:: The views expressed in this article are the sole responsibility of the author and do not necessarily reflect those of this website.

The section for the comments of our readers has been closed, because of many out-of-topics.
Now you can post your own comments into our Facebook page: www.facebook.com/uruknet

Warning: include(./share/share2.php): failed to open stream: No such file or directory in /home/content/25/8427425/html/vhosts/uruknet/colonna-centrale-pagina-ansi.php on line 385

Warning: include(): Failed opening './share/share2.php' for inclusion (include_path='.:/usr/local/php5_6/lib/php') in /home/content/25/8427425/html/vhosts/uruknet/colonna-centrale-pagina-ansi.php on line 385

[ Printable version ] | [ Send it to a friend ]

[ Contatto/Contact ] | [ Home Page ] | [Tutte le notizie/All news ]

Uruknet on Twitter

:: RSS updated to 2.0

:: English
:: Italiano

:: Uruknet for your mobile phone:

Uruknet on Facebook

:: Motore di ricerca / Search Engine

the web

:: Immagini / Pictures


The newsletter archive

L'Impero si è fermato a Bahgdad, by Valeria Poletti

Modulo per ordini


:: Newsletter

:: Comments

Haq Agency
Haq Agency - English

Haq Agency - Arabic

AMSI - Association of Muslim Scholars in Iraq - English

AMSI - Association of Muslim Scholars in Iraq - Arabic

Font size
1 2 3

:: All events


[ home page] | [ tutte le notizie/all news ] | [ download banner] | [ ultimo aggiornamento/last update 28/08/2019 00:45 ]

Uruknet receives daily many hacking attempts. To prevent this, we have 10 websites on 6 servers in different places. So, if the website is slow or it does not answer, you can recall one of the other web sites: www.uruknet.info www.uruknet.de www.uruknet.biz www.uruknet.org.uk www.uruknet.com www.uruknet.org - www.uruknet.it www.uruknet.eu www.uruknet.net www.uruknet.web.at.it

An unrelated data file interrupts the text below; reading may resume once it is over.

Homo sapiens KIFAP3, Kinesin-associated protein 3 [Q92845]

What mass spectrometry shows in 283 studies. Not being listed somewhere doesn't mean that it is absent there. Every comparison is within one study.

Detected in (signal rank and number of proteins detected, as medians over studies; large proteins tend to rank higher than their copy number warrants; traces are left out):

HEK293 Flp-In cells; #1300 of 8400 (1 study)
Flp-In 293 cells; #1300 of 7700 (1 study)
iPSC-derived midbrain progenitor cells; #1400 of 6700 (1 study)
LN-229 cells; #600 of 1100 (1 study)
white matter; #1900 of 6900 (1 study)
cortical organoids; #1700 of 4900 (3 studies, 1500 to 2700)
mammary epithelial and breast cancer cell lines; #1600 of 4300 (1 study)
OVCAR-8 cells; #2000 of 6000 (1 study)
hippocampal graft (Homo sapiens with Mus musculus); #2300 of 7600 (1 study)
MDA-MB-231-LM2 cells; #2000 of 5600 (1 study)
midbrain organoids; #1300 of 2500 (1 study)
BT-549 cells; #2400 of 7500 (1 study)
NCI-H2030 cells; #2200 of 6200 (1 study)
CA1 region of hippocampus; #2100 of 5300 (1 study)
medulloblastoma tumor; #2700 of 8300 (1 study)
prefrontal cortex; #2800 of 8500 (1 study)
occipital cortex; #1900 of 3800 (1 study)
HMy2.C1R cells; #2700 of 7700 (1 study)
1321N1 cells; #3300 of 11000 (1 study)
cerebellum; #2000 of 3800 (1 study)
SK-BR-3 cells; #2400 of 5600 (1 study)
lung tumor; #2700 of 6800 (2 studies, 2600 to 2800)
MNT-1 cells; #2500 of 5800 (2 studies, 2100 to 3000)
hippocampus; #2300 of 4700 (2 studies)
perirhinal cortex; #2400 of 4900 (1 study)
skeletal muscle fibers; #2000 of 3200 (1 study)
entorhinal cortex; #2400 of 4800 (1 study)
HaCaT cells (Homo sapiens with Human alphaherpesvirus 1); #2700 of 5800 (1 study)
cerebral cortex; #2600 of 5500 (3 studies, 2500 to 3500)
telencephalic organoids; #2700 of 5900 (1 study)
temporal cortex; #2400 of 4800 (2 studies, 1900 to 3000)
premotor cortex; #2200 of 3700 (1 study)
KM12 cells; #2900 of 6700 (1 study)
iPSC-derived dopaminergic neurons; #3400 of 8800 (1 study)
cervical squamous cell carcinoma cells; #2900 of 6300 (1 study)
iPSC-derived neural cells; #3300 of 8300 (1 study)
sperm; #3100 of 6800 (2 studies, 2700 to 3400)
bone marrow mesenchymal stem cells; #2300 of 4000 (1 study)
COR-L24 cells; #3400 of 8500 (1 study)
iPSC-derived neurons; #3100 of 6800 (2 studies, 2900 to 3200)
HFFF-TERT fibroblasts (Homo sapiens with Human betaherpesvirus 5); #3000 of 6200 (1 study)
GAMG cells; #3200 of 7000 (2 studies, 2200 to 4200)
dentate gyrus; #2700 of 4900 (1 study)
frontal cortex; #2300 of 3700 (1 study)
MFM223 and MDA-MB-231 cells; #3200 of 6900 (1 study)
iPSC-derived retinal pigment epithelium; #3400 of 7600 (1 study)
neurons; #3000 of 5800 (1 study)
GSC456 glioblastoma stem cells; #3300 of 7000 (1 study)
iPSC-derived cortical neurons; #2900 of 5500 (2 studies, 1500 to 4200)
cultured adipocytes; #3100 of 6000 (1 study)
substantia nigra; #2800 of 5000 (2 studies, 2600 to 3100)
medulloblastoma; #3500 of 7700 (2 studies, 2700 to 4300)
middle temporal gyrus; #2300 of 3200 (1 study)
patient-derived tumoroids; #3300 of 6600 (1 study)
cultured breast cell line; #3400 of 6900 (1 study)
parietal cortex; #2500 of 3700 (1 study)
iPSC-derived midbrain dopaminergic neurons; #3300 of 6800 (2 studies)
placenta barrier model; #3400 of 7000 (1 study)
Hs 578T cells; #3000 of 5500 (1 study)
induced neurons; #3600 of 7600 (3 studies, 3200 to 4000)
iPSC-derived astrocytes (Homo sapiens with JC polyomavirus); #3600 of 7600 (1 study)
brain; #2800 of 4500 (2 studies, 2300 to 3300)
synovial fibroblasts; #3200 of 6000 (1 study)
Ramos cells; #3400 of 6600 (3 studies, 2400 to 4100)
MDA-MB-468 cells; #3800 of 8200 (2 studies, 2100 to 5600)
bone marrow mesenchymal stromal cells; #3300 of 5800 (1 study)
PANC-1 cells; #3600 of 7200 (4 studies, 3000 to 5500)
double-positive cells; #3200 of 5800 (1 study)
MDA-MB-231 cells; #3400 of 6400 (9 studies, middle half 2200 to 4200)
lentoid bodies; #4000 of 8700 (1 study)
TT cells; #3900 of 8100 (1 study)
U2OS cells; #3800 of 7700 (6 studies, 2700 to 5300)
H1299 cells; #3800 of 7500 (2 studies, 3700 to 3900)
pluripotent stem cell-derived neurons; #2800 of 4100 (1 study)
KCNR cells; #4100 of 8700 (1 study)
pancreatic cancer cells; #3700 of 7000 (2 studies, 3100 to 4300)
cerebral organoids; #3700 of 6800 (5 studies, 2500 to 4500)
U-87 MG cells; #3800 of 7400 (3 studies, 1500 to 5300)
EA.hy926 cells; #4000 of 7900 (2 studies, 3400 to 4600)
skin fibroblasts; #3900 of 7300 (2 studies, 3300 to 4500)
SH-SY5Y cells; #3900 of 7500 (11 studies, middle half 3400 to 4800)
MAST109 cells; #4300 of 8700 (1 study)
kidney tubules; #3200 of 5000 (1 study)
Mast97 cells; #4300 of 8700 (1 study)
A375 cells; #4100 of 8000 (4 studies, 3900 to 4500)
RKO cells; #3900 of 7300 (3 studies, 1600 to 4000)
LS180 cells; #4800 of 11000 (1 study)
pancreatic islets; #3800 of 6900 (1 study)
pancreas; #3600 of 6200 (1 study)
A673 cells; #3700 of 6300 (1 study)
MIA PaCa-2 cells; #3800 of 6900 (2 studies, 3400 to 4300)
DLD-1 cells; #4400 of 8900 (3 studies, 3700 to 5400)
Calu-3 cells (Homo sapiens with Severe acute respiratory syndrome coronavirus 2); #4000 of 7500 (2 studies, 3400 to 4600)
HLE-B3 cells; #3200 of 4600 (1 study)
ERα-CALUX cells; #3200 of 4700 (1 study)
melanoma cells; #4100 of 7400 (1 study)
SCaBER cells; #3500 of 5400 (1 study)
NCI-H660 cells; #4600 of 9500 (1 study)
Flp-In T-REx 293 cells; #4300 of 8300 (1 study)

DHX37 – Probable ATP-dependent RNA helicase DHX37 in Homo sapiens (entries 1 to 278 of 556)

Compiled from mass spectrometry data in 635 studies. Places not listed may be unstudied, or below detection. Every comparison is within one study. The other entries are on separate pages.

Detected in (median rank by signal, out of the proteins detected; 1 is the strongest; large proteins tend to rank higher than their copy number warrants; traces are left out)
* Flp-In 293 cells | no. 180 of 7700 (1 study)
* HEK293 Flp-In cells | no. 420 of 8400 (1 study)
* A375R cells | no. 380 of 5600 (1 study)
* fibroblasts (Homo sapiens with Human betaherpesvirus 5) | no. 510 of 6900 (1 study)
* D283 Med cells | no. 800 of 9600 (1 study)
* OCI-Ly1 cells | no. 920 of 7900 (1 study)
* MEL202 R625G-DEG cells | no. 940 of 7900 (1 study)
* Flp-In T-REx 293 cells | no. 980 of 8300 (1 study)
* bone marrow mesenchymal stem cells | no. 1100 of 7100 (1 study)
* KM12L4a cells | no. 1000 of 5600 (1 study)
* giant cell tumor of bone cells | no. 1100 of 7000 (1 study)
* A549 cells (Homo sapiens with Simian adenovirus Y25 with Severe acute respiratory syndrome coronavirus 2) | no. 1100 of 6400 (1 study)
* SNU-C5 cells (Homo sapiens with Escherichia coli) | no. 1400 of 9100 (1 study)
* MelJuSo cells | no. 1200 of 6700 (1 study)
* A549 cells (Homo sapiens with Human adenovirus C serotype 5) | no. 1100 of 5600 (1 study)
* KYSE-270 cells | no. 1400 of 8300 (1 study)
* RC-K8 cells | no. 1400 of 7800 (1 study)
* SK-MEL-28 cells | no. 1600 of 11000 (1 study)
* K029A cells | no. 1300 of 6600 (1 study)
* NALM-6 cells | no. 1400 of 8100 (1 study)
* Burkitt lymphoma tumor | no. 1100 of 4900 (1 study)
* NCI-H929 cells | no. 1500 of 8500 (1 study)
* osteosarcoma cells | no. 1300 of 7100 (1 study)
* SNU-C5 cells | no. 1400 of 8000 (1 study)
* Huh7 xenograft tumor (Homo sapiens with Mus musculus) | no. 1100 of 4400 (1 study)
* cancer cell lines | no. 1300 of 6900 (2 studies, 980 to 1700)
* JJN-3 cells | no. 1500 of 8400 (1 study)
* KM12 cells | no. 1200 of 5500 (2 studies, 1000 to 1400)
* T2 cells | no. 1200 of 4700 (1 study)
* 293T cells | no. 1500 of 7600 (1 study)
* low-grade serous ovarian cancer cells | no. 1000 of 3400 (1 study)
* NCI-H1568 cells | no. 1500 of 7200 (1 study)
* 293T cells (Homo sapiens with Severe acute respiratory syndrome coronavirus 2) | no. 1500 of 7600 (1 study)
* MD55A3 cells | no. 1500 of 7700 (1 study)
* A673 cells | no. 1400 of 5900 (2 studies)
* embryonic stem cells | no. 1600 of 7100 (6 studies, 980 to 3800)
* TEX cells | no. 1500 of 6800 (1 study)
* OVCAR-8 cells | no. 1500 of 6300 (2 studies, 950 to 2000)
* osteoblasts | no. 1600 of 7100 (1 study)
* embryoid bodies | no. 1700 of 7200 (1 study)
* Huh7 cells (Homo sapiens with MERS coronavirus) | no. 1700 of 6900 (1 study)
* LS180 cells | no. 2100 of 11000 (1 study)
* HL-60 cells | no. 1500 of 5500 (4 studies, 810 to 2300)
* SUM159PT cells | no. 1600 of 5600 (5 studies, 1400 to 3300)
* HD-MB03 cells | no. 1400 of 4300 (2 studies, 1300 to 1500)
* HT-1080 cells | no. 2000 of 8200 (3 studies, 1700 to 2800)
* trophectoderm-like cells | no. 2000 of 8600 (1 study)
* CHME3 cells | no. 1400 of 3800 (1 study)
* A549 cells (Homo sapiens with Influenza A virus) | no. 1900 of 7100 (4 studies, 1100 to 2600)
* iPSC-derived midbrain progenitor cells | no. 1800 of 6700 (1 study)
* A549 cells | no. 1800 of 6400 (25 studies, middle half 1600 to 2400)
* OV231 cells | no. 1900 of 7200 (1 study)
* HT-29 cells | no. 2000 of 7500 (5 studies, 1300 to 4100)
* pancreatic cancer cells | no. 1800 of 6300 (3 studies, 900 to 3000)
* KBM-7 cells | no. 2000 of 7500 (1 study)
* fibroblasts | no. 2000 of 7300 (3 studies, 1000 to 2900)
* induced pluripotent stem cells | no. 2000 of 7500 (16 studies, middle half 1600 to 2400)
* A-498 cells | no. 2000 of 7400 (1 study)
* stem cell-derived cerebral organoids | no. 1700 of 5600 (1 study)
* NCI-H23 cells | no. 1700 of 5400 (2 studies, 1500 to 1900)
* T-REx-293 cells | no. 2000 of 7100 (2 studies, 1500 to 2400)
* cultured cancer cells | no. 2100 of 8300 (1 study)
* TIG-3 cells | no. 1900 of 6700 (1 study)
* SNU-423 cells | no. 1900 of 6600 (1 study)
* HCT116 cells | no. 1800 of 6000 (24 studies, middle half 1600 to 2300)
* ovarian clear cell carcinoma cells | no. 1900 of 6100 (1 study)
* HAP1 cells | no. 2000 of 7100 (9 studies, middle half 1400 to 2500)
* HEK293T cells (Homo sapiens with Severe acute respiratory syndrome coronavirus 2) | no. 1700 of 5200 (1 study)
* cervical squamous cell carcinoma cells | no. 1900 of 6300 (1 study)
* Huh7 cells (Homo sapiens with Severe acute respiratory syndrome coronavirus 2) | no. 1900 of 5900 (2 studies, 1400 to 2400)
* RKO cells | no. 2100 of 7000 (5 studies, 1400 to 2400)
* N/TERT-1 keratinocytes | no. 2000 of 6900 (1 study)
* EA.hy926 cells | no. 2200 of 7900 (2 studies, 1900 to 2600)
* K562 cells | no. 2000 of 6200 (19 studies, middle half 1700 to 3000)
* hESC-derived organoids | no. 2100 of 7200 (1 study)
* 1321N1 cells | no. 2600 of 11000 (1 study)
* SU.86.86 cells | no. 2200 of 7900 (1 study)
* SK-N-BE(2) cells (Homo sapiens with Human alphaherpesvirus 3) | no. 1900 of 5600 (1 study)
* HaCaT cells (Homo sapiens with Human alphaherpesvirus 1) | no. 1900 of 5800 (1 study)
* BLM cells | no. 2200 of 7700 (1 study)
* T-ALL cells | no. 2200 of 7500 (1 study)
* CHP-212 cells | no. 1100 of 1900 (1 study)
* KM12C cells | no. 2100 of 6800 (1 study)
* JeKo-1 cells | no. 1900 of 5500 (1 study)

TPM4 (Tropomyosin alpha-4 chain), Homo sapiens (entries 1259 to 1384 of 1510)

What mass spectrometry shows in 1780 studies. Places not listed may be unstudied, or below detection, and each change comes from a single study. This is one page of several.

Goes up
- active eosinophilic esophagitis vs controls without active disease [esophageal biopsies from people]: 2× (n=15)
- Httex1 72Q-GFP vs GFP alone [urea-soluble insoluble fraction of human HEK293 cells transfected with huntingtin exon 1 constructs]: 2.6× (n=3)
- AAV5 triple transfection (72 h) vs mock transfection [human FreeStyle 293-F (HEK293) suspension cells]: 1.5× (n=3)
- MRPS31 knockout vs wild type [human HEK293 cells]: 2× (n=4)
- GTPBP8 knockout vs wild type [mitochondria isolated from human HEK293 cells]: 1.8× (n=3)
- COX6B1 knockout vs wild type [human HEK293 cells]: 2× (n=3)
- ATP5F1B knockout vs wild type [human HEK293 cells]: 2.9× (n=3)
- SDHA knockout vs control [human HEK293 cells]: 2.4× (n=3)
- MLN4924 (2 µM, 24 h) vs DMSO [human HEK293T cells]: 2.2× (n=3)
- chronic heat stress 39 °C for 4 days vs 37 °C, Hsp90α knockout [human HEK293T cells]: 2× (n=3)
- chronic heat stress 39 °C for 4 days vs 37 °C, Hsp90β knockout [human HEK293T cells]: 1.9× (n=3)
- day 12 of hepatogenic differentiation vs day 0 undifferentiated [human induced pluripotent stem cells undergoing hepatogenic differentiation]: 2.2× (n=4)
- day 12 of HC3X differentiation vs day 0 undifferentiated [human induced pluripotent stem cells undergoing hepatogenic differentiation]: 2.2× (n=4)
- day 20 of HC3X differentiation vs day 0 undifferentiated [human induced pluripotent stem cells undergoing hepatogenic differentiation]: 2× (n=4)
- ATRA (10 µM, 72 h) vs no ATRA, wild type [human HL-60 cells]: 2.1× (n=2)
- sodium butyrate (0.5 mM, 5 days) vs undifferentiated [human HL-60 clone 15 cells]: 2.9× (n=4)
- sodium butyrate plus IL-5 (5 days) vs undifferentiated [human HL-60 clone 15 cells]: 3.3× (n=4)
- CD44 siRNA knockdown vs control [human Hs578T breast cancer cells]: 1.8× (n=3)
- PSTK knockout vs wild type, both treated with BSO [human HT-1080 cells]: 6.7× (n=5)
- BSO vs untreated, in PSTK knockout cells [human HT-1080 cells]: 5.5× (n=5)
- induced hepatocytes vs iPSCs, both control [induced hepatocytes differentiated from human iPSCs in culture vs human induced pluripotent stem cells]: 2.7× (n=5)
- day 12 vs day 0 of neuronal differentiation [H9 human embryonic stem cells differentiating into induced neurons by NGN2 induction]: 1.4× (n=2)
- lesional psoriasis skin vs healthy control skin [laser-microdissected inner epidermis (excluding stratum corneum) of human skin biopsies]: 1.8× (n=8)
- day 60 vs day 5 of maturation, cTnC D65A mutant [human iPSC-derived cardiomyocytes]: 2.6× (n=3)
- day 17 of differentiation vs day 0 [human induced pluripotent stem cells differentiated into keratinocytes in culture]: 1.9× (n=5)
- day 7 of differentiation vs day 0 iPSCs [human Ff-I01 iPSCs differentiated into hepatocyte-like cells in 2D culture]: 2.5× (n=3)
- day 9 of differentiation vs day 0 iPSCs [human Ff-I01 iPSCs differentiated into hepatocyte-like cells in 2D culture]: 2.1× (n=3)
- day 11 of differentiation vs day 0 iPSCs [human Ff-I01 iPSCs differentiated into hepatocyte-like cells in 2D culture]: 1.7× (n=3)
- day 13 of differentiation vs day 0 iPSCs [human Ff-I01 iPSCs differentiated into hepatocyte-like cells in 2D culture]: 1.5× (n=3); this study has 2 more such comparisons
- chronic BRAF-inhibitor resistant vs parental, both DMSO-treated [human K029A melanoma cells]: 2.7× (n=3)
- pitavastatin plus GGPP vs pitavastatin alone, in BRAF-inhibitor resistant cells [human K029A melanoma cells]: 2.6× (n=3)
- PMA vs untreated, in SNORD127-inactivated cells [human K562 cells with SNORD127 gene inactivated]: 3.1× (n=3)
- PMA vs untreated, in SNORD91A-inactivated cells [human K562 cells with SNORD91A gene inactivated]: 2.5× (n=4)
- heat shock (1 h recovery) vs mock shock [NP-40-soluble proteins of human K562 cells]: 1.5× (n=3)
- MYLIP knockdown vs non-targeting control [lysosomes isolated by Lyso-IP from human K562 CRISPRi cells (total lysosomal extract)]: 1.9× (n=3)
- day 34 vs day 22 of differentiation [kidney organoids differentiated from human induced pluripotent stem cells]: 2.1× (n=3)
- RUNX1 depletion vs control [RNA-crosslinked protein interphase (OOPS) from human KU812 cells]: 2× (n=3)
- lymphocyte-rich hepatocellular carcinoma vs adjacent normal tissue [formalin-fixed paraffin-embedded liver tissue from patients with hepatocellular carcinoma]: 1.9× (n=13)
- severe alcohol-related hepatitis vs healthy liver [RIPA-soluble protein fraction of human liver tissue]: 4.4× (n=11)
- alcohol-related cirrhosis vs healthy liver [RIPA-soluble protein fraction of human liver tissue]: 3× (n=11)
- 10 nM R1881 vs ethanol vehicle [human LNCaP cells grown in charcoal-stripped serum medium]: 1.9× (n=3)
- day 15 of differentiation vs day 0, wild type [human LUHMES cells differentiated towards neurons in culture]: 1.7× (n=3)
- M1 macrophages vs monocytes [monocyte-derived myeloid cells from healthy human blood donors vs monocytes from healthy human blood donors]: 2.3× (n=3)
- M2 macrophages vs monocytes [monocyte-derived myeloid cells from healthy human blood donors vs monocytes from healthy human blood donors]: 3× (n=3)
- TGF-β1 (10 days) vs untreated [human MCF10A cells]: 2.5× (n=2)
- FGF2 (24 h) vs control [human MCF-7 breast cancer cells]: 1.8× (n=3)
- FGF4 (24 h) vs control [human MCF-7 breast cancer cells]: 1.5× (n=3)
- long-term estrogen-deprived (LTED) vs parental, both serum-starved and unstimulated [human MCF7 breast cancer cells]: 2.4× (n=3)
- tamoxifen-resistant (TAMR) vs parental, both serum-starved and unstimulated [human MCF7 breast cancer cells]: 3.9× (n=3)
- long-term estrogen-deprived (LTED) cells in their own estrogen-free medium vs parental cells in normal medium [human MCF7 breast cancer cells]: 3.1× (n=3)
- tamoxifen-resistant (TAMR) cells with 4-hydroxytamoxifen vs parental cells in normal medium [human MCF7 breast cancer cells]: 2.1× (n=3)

:: This site contains copyrighted material the use of which has not always been specifically authorized by the copyright owner. We are making such material available in our efforts to advance understanding of environmental, political, human rights, economic, democracy, scientific, and social justice issues, etc. We believe this constitutes a 'fair use' of any such copyrighted material as provided for in section 107 of the US Copyright Law. In accordance with Title 17 U.S.C. Section 107, the material on this site is distributed without profit to those who have expressed a prior interest in receiving the included information for research and educational purposes. For more info go to: http://www.law.cornell.edu/uscode/17/107.shtml. If you wish to use copyrighted material from this site for purposes of your own that go beyond 'fair use', you must obtain permission from the copyright owner.
::  We always mention the author and link the original site and page of every article.
uruknet, uruklink, iraq, uruqlink, iraq, irak, irakeno, iraqui, uruk, uruqlink, saddam hussein, baghdad, mesopotamia, babilonia, uday, qusay, udai, qusai,hussein, feddayn, fedayn saddam, mujaheddin, mojahidin, tarek aziz, chalabi, iraqui, baath, ba'ht, Aljazira, aljazeera, Iraq, Saddam Hussein, Palestina, Sharon, Israele, Nasser, ahram, hayat, sharq awsat, iraqwar,irakwar All pictures

url originale


I nostri partner - Our Partners:

TEV S.r.l.

TEV S.r.l.: hosting


Progetto Niz

niz: news management



digitbrand: ".it" domains


Worlwide Mirror Web-Sites:
www.uruknet.info (Main)
www.uruknet.us (USA)
www.uruknet.su (Soviet Union)
www.uruknet.ru (Russia)
www.uruknet.it (Association)
www.uruknet.mobi (For Mobile Phones)
www.uruknet.org.uk (UK)
www.uruknet.de (Germany)
www.uruknet.ir (Iran)
www.uruknet.eu (Europe)
wap.uruknet.info (For Mobile Phones)
rss.uruknet.info (For Rss Feeds)

Vat Number: IT-97475012153